We are almost at the finish line for my participants’ first grammar lessons. Whew! We are teaching Beginners right now, so it is fun, but also challenging. They can really feel the language barrier.
It has been a real pleasure to watch their lessons, though. What an amazing group of teachers! They are so sensitive to the students’ needs and are constantly in motion to provide help, support and clarification from start to finish. Their lessons are about 60 minutes long, but they feel as if they have run a marathon by the end!
After my participants have practice teaching, we have a feedback session in which the teachers can reflect and make specific goals for their next lessons based on what went well or what needed to be adjusted. In the feedback session today one of my teachers had a wonderful realization about teaching grammar: teach one thing at a time.
She had chosen a broad topic for the lesson (Wh-questions) which caused the students to ask a million and one questions about every which way the grammar could be used in spoken and written form. She realized that all these questions didn’t come from confusion about the target language (making a question), but from the fact that the lesson was on every way to use the grammar and the students were trying to sort it all out (Why is it “where do you live?” not “where are you live?”, Why is the difference between “what did you eat?” and “what do you eat?”). They had seen and come into contact with this grammar many times, but all the different ways to use it were mixed together in a big Wh-question stew. So, in feedback the teacher hit the nail on the head and knew that all the questions came from this mixing and not from her speaking too fast or a lack of experience with question making.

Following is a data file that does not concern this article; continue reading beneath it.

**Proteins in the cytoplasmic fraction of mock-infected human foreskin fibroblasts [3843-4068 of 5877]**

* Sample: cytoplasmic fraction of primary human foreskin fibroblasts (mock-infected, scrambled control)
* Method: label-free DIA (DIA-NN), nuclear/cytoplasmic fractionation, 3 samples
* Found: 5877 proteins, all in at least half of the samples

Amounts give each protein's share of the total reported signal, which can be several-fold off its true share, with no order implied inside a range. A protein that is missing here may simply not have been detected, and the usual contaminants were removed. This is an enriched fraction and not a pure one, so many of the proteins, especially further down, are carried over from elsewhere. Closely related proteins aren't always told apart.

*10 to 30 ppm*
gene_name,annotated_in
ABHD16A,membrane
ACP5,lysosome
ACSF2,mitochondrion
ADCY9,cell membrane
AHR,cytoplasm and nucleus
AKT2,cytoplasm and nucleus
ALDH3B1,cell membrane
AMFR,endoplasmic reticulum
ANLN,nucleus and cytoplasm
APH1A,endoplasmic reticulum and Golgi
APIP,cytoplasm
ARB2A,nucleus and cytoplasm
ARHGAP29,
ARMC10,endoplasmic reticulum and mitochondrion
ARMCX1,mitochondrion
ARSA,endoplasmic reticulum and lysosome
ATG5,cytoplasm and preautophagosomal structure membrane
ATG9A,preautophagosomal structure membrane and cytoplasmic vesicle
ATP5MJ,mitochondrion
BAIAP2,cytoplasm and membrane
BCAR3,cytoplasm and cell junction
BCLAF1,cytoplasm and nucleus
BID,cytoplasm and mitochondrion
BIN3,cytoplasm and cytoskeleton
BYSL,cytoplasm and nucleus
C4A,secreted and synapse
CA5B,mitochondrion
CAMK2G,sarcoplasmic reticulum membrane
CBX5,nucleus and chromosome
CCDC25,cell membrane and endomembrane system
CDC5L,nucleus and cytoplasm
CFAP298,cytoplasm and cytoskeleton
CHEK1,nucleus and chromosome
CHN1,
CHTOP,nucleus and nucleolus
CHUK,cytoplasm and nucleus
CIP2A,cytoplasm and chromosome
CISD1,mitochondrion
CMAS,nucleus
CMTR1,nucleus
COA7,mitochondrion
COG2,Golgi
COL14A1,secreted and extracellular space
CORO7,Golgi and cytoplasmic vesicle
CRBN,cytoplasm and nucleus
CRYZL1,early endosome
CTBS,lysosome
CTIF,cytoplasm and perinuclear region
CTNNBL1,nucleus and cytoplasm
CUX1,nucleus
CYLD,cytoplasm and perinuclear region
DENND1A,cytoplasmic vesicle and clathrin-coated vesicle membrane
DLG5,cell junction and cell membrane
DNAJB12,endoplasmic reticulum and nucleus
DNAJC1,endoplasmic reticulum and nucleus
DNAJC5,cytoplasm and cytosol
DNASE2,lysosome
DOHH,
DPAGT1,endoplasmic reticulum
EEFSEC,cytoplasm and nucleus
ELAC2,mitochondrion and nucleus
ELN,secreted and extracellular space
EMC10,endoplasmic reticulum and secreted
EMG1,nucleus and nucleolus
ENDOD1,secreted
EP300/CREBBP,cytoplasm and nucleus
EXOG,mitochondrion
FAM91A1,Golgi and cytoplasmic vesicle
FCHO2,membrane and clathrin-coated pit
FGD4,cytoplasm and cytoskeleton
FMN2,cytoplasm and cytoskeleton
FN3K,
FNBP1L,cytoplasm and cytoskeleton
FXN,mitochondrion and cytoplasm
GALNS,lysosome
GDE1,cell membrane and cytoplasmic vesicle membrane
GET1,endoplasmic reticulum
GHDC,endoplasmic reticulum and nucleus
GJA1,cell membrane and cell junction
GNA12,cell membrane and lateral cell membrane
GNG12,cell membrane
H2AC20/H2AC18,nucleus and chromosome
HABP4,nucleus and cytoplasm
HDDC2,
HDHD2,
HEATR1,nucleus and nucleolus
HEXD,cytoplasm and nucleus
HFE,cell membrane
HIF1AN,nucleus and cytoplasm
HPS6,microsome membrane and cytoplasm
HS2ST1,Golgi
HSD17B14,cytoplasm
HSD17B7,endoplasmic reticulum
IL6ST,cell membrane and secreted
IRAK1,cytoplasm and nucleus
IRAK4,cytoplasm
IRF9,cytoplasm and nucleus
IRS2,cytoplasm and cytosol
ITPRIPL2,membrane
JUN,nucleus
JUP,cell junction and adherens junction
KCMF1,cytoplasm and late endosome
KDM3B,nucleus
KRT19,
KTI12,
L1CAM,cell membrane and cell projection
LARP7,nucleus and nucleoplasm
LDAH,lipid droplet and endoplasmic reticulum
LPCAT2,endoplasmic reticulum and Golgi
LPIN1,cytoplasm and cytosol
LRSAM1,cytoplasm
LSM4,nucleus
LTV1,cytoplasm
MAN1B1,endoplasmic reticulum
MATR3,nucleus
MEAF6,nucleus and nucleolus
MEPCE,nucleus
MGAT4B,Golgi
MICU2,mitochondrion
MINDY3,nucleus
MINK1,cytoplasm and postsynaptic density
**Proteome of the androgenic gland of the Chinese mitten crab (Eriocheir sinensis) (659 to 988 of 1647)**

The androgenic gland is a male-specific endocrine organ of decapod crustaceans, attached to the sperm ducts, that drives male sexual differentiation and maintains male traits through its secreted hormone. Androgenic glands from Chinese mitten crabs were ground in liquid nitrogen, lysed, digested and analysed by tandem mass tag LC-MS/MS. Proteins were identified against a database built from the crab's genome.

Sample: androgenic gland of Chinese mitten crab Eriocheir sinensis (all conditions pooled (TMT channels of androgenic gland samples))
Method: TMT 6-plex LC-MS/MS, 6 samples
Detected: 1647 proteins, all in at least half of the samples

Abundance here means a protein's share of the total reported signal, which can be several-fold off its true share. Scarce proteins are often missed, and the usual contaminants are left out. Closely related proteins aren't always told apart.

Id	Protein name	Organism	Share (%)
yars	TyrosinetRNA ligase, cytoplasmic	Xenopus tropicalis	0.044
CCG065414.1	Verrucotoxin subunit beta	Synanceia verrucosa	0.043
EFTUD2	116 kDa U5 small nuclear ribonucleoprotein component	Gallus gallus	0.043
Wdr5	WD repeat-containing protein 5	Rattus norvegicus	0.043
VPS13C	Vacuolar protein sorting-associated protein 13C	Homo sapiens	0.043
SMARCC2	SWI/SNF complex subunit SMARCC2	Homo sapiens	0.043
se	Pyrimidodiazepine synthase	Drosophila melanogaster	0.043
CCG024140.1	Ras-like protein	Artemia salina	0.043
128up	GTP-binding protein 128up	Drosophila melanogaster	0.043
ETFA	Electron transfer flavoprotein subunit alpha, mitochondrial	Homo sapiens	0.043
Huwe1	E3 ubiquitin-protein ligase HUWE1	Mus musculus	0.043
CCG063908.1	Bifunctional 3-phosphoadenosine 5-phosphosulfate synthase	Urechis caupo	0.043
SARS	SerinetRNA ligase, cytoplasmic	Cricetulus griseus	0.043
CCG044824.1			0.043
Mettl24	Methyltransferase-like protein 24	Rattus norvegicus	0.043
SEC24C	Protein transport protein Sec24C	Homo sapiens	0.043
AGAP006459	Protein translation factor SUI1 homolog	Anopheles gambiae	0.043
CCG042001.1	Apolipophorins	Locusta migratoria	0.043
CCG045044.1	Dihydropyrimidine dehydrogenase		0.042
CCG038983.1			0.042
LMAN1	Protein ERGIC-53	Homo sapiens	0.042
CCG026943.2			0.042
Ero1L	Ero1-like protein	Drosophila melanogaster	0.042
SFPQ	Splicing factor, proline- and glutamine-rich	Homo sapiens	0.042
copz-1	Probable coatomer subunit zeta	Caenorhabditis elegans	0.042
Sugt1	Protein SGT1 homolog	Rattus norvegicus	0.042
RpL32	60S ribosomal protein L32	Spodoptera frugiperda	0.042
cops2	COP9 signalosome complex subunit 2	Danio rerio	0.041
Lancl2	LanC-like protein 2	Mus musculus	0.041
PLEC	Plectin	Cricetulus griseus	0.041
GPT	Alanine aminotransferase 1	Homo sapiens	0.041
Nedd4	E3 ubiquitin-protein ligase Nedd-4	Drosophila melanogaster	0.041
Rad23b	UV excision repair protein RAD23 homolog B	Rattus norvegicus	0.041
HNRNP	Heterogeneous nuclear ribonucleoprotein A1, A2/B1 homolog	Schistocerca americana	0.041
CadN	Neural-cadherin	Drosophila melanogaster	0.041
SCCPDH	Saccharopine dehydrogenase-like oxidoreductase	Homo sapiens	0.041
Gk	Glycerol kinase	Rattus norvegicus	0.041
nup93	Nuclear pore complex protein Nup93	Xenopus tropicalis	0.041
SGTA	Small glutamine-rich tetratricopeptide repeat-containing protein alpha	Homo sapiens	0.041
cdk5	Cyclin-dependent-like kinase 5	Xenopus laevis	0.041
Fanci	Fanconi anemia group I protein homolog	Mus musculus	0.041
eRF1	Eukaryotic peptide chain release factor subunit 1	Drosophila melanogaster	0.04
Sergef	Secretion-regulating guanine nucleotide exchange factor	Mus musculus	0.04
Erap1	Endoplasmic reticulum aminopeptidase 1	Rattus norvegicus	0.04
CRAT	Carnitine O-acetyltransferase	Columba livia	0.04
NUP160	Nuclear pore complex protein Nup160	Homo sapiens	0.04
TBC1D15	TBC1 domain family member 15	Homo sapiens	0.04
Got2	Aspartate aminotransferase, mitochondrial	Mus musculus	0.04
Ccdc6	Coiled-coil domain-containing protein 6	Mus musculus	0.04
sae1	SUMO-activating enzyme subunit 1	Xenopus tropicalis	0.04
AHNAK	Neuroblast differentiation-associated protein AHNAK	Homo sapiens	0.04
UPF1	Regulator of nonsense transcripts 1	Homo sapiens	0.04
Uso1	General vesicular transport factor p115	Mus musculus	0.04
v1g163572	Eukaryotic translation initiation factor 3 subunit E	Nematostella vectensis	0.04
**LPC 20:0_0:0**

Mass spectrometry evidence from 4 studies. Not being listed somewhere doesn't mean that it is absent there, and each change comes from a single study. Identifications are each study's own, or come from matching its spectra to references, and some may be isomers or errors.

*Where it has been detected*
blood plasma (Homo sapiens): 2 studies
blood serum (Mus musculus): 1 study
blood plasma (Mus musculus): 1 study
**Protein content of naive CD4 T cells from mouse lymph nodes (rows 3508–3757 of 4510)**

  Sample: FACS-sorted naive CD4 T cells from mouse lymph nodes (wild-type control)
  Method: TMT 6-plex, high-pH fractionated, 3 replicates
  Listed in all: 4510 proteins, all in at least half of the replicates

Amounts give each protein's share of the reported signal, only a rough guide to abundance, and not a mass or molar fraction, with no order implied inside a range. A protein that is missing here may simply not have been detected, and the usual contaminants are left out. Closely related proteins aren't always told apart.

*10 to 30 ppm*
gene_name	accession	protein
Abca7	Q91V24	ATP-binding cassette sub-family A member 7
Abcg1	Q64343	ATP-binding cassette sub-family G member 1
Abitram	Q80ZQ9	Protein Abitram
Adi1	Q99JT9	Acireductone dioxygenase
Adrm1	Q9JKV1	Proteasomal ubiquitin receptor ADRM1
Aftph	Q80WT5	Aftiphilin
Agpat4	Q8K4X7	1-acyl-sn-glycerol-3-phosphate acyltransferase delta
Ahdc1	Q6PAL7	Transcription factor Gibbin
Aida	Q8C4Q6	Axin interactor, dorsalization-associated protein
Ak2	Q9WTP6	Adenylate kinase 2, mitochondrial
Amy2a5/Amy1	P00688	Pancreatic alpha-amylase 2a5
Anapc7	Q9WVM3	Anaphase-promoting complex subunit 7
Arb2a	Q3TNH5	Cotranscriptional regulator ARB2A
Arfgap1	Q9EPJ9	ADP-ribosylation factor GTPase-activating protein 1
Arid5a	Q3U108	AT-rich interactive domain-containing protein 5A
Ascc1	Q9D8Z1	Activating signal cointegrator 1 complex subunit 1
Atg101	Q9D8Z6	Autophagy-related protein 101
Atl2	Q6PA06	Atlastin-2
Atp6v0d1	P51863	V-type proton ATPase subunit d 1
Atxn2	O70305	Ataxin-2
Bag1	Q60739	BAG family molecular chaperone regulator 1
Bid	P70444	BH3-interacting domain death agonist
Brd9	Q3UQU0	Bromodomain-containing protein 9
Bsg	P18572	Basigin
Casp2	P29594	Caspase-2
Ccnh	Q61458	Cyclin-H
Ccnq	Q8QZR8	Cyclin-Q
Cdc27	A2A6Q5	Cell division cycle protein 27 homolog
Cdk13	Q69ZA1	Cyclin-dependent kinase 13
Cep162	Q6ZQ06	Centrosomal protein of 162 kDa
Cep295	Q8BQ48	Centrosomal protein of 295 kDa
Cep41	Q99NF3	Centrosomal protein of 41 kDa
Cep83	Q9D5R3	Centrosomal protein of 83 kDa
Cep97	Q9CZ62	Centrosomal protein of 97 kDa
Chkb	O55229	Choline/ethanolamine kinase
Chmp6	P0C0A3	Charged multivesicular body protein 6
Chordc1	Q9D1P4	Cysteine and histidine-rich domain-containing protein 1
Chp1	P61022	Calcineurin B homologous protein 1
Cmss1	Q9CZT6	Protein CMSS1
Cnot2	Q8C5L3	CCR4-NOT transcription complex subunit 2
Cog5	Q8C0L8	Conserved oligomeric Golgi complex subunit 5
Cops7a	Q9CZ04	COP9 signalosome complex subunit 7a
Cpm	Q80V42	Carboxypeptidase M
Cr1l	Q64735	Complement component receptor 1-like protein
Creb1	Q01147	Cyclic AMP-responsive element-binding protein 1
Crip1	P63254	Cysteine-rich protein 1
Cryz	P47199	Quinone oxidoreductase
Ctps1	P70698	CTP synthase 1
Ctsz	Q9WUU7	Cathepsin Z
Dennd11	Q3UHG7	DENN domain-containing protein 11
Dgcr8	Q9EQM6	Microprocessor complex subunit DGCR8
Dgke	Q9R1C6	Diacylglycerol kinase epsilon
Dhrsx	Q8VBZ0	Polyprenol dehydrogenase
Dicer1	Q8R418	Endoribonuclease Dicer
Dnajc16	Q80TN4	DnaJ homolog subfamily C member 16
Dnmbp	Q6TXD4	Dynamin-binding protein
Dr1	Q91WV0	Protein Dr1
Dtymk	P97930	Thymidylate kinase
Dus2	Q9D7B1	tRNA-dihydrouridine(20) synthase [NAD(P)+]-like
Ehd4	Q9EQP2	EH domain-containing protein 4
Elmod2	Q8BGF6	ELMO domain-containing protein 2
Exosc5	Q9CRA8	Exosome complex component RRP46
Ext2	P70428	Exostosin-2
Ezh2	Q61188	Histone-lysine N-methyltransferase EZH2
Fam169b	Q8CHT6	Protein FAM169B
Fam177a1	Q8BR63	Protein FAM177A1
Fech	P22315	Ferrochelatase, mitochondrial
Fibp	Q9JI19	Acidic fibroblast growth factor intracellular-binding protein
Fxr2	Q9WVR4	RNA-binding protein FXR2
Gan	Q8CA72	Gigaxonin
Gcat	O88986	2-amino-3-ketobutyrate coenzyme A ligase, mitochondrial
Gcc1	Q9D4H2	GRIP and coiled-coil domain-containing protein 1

In the end she made a great goal for her next lesson: Choose a specific piece of target language to focus on and in consequent lessons build on that target language to incorporate more aspects of that grammar. For example, if I am teaching simple past, first I will start with -ed verbs. The next lesson I can incorporate irregular verbs, then questions and so on…one step at a time.